Ellen Handler Spitz remembers Maurice Sendak on NPR and The New Republic

by Shaun Manning on May 9, 2012

Maurice Sendak (photo: Federico Novaro/flickr cc)

Maurice Sendak, the renowned children’s book author best known for Where the Wild Things Are, passed away Tuesday morning at the age of 83. On a day that included many remembrances and tributes across the literary world, U-M Press author Ellen Handler Spitz (Illuminating Childhood) was a guest on NPR’s Madeleine Brand Show to speak about Sendak’s life and work.

“It’s hard to think of anyone else, any other American, who did more for children’s literature,” Spitz said on NPR. “Maurice Sendak had an uncanny way of seeing into a child’s private world, a child’s world of fantasy. But I think what I find most important about his legacy is that he was able to create books and characters who captured the way every child at some point feels alone, feels misunderstood, or neglected, or misperceived, or overlooked. Even the most loved child feels that from time to time, and Maurice Sendak was able to capture that in his books.”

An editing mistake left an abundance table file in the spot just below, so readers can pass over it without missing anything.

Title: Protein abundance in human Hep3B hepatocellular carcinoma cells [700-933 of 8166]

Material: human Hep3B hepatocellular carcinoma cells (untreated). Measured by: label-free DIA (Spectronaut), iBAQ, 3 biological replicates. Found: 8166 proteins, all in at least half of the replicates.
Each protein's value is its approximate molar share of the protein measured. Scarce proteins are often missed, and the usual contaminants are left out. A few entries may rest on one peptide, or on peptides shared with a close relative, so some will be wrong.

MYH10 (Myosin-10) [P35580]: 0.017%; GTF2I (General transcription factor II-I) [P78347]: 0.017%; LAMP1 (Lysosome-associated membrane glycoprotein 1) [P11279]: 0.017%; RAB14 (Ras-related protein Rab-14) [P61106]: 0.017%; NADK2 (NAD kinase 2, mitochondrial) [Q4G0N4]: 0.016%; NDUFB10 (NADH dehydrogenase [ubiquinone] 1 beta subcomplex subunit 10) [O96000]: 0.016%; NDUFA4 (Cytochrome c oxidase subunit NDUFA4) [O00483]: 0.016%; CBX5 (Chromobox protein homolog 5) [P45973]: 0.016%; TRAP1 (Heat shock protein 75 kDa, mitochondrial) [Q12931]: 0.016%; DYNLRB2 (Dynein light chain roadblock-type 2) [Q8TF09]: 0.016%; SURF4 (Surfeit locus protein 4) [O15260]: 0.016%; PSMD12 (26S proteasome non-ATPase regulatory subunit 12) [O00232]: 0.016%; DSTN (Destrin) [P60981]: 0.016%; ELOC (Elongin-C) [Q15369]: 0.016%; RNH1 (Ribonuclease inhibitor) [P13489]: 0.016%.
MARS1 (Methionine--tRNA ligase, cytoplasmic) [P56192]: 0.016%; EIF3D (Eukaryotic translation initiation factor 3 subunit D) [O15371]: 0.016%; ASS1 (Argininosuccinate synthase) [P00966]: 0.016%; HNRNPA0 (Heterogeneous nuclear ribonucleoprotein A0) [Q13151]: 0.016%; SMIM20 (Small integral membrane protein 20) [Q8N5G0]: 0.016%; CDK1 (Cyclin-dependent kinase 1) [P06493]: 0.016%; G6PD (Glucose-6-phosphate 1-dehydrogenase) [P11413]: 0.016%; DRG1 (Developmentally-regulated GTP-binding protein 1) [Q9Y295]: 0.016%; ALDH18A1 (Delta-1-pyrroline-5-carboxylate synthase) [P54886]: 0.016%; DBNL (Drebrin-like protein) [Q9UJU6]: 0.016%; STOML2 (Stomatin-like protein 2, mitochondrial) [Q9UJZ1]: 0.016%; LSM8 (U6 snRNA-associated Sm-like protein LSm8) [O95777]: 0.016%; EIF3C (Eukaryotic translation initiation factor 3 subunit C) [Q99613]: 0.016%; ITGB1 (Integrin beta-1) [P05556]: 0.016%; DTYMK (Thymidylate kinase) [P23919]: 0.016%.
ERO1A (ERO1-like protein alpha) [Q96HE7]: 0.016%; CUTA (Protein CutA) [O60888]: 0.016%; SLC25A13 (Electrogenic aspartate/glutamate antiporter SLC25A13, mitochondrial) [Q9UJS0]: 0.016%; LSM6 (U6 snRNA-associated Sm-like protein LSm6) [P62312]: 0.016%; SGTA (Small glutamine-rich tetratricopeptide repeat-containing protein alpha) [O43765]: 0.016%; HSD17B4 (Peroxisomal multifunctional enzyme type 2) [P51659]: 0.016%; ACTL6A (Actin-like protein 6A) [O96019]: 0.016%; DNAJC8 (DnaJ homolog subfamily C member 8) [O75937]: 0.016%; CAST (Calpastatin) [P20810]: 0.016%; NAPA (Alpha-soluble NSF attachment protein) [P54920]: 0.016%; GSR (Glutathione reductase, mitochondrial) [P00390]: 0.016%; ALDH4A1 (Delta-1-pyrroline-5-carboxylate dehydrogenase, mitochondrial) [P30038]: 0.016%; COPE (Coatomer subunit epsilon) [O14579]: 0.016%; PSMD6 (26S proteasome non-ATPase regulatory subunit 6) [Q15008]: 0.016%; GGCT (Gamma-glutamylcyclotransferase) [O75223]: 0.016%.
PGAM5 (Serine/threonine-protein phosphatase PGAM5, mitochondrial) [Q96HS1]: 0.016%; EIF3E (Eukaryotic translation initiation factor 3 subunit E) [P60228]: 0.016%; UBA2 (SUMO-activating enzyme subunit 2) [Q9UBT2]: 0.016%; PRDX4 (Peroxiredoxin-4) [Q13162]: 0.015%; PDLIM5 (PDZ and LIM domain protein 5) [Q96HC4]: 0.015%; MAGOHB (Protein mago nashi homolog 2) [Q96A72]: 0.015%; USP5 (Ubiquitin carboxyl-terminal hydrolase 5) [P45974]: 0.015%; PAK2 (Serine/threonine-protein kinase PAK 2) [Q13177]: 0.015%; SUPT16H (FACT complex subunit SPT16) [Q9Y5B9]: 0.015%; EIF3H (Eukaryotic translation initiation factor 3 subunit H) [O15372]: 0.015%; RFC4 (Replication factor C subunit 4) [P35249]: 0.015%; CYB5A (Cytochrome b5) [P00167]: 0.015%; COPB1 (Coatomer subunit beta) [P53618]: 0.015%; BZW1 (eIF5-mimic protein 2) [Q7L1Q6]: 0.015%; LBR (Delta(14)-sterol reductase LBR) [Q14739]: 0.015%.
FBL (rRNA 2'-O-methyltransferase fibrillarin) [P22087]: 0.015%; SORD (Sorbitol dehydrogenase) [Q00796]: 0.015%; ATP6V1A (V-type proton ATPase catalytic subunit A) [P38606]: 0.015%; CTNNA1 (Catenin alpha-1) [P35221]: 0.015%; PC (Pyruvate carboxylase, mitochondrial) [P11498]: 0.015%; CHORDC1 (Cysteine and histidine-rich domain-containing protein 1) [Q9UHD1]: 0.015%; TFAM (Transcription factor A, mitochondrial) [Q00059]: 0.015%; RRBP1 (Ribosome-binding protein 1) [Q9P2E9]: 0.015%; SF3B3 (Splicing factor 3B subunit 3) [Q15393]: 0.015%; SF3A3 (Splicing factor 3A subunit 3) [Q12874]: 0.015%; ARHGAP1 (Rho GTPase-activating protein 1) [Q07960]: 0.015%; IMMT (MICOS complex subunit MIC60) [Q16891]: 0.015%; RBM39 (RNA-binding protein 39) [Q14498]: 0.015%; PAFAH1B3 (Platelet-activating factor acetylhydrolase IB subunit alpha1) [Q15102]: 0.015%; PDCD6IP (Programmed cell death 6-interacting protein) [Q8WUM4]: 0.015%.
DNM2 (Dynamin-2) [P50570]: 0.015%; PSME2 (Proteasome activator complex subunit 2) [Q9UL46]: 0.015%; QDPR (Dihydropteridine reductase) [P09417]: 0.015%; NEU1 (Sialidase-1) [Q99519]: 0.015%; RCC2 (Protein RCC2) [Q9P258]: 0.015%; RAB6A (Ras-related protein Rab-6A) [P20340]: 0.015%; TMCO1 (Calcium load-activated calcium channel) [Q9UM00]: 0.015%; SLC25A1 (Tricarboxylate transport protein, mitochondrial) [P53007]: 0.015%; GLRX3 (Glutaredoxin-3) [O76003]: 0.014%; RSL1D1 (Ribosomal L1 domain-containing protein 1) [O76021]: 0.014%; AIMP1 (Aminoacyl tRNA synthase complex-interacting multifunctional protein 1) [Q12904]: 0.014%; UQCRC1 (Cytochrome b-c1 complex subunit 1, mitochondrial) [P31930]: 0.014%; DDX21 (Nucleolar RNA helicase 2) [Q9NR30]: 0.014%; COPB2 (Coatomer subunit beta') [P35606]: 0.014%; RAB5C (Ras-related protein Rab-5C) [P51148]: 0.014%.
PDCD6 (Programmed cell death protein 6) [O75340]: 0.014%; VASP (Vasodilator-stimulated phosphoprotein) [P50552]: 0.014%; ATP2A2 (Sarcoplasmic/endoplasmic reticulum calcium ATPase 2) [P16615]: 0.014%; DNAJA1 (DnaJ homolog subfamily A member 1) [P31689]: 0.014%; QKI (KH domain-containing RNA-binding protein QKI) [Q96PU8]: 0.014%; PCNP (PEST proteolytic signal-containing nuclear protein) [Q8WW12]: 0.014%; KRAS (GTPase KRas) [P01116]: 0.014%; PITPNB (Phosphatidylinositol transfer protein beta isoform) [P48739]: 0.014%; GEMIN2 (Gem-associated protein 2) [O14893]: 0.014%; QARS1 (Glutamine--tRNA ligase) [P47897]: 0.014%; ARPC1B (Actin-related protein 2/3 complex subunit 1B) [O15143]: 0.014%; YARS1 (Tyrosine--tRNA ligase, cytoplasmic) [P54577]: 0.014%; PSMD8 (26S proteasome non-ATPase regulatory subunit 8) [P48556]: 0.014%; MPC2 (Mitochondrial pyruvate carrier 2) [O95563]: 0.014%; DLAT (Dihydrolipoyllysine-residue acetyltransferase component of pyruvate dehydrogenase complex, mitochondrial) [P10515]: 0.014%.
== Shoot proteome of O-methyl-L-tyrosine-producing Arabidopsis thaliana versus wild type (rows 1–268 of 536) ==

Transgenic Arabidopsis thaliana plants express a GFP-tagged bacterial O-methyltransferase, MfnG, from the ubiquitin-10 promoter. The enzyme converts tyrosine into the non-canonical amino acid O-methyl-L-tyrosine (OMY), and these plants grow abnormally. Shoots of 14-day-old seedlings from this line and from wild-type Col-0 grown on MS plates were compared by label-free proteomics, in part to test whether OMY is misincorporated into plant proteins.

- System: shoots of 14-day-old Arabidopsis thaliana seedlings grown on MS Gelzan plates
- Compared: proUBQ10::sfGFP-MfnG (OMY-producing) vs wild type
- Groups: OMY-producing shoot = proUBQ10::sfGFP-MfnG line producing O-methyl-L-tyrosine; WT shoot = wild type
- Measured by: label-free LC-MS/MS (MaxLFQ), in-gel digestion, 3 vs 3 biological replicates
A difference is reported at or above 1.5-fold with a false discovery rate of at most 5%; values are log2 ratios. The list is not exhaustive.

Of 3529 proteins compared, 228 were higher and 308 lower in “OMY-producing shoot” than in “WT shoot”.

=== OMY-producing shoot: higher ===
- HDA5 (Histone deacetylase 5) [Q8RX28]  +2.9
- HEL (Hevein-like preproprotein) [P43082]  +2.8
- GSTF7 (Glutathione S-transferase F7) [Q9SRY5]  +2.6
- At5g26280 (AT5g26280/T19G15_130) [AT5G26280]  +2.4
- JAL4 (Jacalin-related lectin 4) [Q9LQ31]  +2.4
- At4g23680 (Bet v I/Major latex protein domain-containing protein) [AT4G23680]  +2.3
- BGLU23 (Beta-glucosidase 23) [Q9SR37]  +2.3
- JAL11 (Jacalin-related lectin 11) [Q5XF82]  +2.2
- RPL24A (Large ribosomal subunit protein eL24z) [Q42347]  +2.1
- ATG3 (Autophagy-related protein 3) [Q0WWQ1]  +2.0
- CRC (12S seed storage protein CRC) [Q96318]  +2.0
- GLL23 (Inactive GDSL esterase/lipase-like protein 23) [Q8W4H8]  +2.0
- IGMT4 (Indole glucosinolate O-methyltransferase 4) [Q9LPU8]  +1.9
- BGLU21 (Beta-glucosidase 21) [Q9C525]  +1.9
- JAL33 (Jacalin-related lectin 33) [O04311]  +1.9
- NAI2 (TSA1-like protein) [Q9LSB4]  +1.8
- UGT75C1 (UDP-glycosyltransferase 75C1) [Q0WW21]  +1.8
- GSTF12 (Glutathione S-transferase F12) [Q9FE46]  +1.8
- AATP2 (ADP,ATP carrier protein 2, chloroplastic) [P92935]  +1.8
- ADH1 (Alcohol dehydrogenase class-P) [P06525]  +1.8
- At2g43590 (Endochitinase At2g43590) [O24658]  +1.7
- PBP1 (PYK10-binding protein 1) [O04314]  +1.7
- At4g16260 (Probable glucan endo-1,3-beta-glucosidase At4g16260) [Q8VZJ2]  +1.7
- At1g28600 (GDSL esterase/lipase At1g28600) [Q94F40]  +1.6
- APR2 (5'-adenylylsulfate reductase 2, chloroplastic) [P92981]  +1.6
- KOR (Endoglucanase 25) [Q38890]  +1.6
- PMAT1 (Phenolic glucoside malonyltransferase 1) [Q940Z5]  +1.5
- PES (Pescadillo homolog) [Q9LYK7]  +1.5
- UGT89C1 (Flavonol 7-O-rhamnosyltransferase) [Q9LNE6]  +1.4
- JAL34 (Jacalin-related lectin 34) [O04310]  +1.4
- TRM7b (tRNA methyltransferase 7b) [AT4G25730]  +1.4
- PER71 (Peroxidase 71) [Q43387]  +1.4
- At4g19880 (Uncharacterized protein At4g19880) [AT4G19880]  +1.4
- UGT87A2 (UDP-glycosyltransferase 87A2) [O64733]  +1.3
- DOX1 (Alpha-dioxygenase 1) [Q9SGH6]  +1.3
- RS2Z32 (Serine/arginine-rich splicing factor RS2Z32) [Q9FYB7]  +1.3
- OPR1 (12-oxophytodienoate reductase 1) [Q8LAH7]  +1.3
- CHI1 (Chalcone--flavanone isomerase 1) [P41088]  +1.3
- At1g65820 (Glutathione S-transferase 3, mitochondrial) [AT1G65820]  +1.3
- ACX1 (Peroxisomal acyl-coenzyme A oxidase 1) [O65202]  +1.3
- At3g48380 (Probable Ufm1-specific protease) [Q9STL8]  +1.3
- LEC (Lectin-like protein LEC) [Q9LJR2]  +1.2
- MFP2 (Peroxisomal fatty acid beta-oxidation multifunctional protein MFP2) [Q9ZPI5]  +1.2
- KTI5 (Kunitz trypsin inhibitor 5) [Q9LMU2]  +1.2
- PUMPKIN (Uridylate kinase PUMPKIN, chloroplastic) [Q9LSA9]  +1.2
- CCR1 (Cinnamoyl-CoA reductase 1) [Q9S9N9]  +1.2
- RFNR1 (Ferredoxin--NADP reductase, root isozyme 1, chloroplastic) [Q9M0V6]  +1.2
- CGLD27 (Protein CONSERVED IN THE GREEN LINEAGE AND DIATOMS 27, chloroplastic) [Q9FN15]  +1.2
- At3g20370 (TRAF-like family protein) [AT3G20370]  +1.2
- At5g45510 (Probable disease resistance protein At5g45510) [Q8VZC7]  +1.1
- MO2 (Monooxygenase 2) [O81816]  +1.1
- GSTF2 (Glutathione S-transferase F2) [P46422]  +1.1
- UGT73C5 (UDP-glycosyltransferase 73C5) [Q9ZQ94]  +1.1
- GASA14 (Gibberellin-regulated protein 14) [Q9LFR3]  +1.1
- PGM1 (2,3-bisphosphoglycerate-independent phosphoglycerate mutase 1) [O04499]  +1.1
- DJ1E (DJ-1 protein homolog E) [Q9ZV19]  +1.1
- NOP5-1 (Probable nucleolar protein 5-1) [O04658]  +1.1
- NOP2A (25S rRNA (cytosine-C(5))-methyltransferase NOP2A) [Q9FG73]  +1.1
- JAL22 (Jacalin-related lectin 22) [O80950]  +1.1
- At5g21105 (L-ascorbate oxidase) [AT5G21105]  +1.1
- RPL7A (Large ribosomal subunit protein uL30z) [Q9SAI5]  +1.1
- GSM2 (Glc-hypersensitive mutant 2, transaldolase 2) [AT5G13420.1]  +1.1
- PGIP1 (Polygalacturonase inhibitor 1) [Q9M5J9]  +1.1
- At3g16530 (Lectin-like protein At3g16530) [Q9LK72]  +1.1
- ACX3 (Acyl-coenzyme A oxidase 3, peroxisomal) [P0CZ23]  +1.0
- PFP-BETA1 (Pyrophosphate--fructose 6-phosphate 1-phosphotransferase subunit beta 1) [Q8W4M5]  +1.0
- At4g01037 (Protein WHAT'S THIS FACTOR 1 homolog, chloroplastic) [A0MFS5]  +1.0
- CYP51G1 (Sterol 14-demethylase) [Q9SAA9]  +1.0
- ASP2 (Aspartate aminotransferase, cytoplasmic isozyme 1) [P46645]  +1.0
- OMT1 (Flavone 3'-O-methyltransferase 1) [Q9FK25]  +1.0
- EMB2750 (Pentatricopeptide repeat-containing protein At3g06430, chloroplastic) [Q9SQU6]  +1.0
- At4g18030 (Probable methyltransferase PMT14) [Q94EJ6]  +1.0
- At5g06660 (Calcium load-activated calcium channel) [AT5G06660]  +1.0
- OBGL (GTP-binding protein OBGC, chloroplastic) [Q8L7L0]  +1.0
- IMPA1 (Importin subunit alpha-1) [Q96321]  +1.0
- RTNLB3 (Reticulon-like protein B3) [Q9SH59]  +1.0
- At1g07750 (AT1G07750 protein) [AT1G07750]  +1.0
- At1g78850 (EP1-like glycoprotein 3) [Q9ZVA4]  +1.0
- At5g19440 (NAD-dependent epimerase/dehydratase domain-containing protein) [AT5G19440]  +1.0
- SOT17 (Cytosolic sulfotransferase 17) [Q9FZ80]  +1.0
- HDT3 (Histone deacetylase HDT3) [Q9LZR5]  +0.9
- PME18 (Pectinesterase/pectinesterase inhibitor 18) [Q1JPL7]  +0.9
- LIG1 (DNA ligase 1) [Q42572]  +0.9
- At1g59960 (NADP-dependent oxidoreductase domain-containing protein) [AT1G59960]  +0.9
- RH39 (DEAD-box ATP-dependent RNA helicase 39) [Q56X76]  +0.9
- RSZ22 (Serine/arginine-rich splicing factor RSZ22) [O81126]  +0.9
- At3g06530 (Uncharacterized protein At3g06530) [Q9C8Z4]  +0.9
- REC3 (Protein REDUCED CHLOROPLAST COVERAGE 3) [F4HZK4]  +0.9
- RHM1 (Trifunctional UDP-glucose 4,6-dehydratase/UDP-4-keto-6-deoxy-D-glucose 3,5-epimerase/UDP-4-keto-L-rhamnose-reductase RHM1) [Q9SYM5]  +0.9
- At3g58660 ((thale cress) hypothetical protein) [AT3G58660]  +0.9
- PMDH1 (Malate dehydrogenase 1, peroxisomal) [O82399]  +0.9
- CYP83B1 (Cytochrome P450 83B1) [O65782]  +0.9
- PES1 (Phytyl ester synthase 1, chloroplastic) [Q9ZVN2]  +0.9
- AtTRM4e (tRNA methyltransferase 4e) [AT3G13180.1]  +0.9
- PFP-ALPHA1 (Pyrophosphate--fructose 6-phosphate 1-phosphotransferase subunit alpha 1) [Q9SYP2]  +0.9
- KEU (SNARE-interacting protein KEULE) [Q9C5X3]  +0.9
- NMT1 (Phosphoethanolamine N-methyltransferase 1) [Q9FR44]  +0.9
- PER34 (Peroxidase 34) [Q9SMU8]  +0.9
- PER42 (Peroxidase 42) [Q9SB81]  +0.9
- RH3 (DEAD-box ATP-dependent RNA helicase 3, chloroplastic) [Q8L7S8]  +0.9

Spitz also wrote Sendak’s obituary for The New Republic, where she is the children’s book editor.

For the full NPR interview, including a clip of President Obama reading Where the Wild Things Are, click here. For the TNR article, click here.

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